A request to add a second mailing address cannot be denied

Question: I sent a letter to my homeowner association management company explaining that I needed to add a second address to my account for assessment statements, invoices and association-related communications. Management referred me to the webmaster for the company's website, but said the system isn't set up to send to multiple addresses. Management said it won't allow me to add a second address to receive association-related materials via regular mail. Is it legal for them to deny me this?

Answer: Mail can, and frequently is, lost or damaged in transit or delivered to a wrong address. Even for resident owners, it is a good idea to have a backup address for official association mail, such as notices of hearings, fines and billing matters. Adding a second address may be one of the most important things an owner can do to protect assets.


It is not legal to deny your request. Adding an additional address is not contingent on having the right kind of website — but it has everything to do with complying with the law. If the management company's system is not set up for sending notices to multiple addresses, that needs to be rectified.

The management company has no say in this matter, neither does the board. They both must abide by your demand to add a second address of your choosing, without question or delay. A board that allows a management company's technical limitations to prevent compliance with the law is not properly overseeing its vendors and may be subjecting the association to liability.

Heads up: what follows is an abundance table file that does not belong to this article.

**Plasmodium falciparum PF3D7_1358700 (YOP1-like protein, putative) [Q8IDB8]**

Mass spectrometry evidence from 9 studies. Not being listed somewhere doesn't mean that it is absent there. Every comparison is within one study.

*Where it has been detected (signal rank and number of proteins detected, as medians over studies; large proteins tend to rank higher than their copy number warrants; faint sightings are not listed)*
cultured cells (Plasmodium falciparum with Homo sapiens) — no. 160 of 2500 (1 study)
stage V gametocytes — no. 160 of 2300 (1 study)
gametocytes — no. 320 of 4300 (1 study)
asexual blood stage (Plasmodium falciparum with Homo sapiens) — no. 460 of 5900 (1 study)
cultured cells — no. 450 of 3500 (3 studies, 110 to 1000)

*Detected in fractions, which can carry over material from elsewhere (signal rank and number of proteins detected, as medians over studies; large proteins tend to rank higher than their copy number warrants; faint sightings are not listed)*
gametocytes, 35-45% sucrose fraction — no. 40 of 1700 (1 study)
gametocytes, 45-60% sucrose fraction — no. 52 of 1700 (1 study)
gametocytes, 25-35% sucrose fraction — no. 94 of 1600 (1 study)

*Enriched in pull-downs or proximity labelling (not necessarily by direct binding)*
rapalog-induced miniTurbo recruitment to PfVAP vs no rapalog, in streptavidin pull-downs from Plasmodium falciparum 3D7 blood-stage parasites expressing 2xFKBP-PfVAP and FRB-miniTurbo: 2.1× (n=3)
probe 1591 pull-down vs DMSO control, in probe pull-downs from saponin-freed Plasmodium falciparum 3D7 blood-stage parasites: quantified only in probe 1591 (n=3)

The law says you can have certain homeowner association-related notices and documents mailed to two addresses simultaneously. All mailing-related requests fall under Civil Code section 5260, and the types of notices that may be sent to two addresses are described in Civil Code section 4040.

One clause, for instance, [Civil Code section 4040(b)] provides that after receiving a second mailing address from a titleholder, the association shall deliver an additional copy of these notices to the secondary address: annual budget reports, assessment debt and delinquency notices and foreclosure notices.

Every titleholder can, and should, request that their association add a second address for delivery of individual notices. You may have a limited period of time to respond to a notice, and a failure to receive any communication timely may be detrimental to your rights.

Such demands must be made in writing and addressed to the board and the management company.

Titleholders also may request an address to be removed, but all such requests to change the owner's mailing address in the association membership list or for individual delivery of general notices must be delivered in writing. Always use a recognized method of tracking your mail to the association's board and management company.

Once the association or the managing agent receives the titleholder's request to deliver notices to a second address as well, the association shall deliver an additional copy of those notices to that secondary address. Under Evidence Code section 11, "shall" means "mandatory."

There is no additional charge to the owner for notices mailed to two addresses, nor should there be.

Zachary Levine, a partner at Wolk & Levine, a business and intellectual property law firm, co-wrote this column. Vanitzian is an arbitrator and mediator. Send questions to Donie Vanitzian JD, P.O. Box 10490, Marina del Rey, CA 90295 or